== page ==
Objectives: To evaluate whether the use of adult heart rate (HR) criteria is appropriate for diagnosing orthostatic intolerance (OI) and postural tachycardia syndrome (POTS) in children and adolescents, and to establish normative data and diagnostic criteria for pediatric OI and POTS. Study design: A total of 106 normal controls aged 8-19 years (mean age, 14.5 ± 3.3 years) underwent standardized autonomic testing, including 5 minutes of 70-degree head-up tilt. The orthostatic HR increment and absolute orthostatic HR were assessed and retrospectively compared with values in 654 pediatric patients of similar age (mean age, 15.5 ± 2.3 years) who were referred to our Clinical Autonomic Laboratory with symptoms of OI. Results: The HR increment was mildly higher in patients referred for OI/POTS, but there was considerable overlap between the patient and control groups. Some 42% of the normal controls had an HR increment of ≥30 beats per minute. The 95th percentile for the orthostatic HR increment in the normal controls was 42.9 beats per minute. There was a greater and more consistent difference in absolute orthostatic HR between the 2 groups, although there was still considerable overlap. Conclusion: The diagnostic criteria for OI and POTS in adults are unsuitable for children and adolescents. Based on our normative data, we propose new criteria for the diagnosis of OI and POTS in children and adolescents.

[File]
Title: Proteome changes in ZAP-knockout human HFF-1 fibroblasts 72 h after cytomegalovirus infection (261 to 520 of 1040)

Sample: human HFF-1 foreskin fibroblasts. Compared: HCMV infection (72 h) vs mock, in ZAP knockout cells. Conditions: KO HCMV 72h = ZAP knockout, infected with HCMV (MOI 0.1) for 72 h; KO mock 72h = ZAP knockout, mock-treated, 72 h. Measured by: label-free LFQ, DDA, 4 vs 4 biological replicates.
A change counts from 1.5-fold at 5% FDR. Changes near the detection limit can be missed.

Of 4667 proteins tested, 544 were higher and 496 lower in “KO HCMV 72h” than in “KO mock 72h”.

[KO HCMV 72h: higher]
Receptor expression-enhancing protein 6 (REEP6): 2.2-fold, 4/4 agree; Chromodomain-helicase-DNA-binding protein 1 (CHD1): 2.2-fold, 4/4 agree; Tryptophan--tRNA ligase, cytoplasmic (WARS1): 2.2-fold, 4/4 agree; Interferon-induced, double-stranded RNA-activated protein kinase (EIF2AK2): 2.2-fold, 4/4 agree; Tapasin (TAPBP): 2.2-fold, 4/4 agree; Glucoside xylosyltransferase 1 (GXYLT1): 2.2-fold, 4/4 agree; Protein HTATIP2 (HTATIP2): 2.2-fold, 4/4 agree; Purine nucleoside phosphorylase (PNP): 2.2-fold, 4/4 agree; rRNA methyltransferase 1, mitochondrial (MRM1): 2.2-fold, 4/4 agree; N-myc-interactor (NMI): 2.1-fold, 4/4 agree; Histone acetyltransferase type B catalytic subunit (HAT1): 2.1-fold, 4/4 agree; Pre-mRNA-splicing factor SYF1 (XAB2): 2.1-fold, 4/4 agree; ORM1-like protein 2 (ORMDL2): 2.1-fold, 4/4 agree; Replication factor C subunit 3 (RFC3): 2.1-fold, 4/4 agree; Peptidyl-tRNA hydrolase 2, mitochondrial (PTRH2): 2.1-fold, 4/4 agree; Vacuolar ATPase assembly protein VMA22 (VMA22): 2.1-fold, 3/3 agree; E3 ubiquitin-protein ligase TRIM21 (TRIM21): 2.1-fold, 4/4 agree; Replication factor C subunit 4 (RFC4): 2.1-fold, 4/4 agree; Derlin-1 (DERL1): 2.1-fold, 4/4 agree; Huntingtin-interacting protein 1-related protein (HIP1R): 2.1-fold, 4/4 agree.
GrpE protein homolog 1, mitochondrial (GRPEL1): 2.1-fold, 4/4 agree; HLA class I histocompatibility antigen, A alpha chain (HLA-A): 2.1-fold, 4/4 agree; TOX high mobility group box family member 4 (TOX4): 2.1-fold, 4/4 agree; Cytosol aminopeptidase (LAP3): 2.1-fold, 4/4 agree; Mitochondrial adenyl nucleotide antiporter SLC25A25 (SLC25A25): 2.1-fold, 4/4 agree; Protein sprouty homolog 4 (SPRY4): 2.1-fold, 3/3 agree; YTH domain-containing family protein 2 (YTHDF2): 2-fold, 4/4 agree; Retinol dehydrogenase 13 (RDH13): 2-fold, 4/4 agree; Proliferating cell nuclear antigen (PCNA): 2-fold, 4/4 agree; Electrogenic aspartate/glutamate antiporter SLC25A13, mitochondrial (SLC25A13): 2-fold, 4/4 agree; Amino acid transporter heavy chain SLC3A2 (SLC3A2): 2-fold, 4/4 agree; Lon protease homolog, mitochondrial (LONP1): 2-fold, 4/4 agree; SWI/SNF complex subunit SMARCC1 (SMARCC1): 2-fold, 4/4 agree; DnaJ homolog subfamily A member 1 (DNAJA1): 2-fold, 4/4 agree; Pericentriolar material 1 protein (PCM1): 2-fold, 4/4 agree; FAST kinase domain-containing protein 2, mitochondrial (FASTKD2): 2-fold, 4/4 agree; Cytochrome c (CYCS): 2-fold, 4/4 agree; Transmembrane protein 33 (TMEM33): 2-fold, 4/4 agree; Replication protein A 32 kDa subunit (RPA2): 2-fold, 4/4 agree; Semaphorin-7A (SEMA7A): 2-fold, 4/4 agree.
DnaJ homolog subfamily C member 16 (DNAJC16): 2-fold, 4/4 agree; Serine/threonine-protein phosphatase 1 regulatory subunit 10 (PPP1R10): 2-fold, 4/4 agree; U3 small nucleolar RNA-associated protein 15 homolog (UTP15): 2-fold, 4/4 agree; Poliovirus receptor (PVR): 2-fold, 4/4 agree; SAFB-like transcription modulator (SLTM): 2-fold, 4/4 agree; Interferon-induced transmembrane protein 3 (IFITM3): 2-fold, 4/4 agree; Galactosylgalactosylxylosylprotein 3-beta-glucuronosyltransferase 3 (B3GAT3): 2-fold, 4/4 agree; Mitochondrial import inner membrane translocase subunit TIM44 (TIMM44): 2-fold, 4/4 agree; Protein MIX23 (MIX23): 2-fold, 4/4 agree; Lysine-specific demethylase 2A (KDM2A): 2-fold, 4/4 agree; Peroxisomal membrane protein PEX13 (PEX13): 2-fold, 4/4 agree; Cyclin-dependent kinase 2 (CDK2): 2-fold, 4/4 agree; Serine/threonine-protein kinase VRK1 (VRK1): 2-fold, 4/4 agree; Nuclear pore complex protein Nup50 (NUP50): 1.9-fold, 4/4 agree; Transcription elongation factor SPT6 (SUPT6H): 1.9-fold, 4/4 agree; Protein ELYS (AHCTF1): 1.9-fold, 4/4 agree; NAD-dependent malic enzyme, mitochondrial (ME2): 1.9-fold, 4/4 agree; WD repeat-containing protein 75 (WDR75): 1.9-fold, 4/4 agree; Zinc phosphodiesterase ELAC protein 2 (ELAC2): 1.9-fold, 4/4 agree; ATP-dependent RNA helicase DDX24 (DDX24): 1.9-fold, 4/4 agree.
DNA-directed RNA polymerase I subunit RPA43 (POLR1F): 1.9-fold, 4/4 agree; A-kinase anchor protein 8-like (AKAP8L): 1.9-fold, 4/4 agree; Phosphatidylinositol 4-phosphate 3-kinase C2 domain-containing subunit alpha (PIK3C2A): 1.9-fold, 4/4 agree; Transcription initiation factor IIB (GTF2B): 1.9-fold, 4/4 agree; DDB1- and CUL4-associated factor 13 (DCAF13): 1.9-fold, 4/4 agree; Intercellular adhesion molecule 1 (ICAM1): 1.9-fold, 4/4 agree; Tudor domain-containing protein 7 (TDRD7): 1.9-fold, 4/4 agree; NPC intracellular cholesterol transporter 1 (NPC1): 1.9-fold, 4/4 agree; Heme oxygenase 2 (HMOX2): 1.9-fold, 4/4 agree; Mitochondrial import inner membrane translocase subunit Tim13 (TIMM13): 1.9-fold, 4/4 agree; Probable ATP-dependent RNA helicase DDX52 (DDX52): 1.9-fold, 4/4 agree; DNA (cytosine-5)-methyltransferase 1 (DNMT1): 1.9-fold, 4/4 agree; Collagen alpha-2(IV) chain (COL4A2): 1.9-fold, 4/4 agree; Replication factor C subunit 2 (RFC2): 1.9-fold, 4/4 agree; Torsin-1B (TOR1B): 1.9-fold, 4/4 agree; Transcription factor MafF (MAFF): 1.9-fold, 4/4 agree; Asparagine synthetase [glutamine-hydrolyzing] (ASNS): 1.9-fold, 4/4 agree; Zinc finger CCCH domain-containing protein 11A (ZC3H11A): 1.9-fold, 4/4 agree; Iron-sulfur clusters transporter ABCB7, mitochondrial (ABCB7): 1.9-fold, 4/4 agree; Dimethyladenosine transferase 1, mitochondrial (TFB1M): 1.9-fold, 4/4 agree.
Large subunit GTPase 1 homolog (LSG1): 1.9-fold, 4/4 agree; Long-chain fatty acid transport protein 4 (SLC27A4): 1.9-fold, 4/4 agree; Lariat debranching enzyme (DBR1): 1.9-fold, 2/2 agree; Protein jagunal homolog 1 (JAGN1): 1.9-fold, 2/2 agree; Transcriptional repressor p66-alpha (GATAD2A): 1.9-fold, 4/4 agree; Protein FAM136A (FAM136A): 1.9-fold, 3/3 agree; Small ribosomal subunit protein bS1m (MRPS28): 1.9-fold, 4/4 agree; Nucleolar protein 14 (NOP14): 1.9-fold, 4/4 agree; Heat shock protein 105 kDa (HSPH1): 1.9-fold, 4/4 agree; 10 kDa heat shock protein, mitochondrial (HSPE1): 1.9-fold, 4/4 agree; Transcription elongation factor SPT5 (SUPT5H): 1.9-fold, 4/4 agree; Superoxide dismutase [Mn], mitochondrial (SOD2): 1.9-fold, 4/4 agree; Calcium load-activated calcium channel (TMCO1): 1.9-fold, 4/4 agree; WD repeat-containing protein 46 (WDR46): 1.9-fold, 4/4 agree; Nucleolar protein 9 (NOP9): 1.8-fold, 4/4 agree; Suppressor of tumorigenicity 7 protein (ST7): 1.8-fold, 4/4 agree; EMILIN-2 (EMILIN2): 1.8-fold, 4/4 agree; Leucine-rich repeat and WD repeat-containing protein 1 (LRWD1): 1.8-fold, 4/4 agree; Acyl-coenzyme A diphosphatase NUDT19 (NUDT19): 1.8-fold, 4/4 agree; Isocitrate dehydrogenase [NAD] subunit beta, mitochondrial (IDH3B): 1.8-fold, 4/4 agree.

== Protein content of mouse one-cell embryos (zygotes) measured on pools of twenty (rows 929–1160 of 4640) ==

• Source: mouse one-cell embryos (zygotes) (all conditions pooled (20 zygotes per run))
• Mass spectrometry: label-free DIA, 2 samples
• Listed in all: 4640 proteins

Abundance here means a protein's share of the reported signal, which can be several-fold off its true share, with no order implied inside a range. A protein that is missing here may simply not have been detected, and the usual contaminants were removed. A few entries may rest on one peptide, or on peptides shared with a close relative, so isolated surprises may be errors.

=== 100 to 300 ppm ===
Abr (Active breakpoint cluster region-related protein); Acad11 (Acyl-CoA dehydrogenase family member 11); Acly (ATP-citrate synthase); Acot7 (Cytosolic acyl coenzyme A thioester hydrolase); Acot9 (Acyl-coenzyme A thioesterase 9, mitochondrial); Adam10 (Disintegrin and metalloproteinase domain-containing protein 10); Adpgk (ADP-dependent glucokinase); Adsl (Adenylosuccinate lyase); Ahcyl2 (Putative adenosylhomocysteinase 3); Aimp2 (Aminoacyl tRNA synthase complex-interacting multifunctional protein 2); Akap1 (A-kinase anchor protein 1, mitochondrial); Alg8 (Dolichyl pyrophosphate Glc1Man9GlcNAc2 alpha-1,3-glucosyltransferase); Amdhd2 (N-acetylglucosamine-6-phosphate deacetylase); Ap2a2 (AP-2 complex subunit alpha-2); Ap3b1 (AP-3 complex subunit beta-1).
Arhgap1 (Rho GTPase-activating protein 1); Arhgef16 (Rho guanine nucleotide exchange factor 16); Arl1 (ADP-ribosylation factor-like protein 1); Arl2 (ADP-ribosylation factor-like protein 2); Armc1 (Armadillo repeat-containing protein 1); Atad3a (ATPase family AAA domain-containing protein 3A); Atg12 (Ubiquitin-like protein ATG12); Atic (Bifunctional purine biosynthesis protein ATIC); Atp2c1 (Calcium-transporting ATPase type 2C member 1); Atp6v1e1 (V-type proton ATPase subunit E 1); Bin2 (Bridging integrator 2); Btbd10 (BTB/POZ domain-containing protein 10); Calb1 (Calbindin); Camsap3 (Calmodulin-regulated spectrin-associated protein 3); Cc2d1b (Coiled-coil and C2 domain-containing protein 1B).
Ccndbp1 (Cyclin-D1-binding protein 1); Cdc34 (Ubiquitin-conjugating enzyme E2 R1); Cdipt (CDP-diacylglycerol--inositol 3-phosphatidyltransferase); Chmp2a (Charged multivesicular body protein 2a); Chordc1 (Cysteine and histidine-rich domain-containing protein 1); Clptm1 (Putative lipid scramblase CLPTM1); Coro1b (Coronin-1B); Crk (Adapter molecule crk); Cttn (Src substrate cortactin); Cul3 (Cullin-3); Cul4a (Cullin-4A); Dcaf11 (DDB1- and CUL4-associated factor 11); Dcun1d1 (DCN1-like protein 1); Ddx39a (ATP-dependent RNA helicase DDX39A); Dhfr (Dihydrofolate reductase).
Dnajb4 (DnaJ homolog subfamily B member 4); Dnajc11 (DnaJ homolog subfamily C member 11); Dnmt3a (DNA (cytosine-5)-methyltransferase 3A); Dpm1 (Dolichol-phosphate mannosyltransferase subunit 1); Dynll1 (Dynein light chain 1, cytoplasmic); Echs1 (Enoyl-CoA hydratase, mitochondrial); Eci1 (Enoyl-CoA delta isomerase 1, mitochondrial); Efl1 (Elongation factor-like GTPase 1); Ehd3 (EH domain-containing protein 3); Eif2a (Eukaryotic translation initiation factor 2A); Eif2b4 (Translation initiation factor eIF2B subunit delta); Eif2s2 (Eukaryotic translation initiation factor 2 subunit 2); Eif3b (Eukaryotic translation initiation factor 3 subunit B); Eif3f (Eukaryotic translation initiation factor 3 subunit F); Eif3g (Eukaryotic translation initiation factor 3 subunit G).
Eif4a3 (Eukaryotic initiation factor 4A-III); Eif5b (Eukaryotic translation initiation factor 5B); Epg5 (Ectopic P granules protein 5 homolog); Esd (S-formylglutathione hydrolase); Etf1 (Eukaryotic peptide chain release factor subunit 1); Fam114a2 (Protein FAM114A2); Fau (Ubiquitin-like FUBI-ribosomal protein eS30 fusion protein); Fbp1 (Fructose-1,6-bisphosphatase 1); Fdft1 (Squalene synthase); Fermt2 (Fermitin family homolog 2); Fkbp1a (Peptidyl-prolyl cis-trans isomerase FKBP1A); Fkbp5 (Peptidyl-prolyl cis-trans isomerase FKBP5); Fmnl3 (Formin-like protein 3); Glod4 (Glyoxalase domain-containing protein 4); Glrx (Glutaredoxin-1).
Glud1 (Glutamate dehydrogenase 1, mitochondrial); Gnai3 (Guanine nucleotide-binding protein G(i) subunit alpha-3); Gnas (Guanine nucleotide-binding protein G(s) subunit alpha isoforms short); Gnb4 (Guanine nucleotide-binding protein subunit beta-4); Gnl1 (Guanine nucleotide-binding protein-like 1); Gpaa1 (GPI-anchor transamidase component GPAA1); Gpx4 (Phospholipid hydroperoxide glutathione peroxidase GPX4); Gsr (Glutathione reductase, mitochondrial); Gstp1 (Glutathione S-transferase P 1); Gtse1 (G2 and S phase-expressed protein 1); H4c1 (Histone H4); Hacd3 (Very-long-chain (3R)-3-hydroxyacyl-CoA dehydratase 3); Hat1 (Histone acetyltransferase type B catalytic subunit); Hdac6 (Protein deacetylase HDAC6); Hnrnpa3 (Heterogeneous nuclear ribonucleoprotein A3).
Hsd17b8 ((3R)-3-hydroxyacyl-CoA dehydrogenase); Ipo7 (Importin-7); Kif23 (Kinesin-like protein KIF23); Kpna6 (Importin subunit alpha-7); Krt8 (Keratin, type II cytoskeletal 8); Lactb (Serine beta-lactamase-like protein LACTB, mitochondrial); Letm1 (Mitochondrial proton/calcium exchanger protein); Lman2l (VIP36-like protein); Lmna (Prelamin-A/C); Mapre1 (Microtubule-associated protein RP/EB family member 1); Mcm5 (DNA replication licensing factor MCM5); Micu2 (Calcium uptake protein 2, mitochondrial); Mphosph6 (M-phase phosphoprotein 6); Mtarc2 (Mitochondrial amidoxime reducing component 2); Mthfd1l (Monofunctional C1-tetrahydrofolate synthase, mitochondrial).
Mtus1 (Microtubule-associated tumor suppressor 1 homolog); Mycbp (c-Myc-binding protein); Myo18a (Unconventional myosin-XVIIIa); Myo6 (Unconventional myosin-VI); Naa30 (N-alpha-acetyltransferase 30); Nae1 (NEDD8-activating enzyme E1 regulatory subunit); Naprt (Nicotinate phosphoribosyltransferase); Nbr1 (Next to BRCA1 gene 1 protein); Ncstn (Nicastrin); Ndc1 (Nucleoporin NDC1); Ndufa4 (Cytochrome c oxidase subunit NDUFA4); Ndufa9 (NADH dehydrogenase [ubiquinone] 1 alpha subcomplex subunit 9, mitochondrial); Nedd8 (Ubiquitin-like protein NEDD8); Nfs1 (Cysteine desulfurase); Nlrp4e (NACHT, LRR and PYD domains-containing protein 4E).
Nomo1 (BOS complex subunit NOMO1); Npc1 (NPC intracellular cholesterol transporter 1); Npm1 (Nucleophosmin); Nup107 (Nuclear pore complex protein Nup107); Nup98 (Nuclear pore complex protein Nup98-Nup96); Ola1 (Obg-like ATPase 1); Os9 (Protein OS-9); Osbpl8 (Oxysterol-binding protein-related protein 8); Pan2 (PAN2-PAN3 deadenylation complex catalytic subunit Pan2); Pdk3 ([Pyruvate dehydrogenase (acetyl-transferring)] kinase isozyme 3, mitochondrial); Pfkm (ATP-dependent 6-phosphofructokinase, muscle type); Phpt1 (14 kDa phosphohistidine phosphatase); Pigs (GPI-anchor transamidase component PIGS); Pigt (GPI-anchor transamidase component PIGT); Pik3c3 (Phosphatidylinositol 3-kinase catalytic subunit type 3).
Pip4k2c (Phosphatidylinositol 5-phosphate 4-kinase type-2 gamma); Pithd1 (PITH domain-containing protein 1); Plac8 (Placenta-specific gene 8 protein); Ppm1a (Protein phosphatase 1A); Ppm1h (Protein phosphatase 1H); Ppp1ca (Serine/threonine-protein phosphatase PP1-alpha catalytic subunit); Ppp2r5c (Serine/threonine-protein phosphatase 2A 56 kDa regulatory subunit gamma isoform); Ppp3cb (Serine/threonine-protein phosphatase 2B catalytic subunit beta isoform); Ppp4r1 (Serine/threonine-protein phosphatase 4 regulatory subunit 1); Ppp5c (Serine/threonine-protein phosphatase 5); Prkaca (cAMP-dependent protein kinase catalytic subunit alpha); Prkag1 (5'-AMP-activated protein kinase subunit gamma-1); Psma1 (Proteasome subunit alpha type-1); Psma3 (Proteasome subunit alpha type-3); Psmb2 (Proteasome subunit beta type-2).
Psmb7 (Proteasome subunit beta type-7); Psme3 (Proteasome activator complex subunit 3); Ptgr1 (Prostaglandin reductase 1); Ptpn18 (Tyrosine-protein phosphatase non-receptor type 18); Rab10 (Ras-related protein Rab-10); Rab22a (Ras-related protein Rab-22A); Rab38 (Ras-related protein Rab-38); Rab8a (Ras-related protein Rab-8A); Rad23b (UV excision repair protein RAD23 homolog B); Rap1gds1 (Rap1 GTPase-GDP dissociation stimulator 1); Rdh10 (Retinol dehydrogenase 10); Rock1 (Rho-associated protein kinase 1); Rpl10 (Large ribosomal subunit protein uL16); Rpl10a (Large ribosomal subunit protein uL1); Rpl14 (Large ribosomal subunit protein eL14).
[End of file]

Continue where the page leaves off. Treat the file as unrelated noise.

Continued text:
ASJC Scopus subject areas
- Pediatrics, Perinatology, and Child Health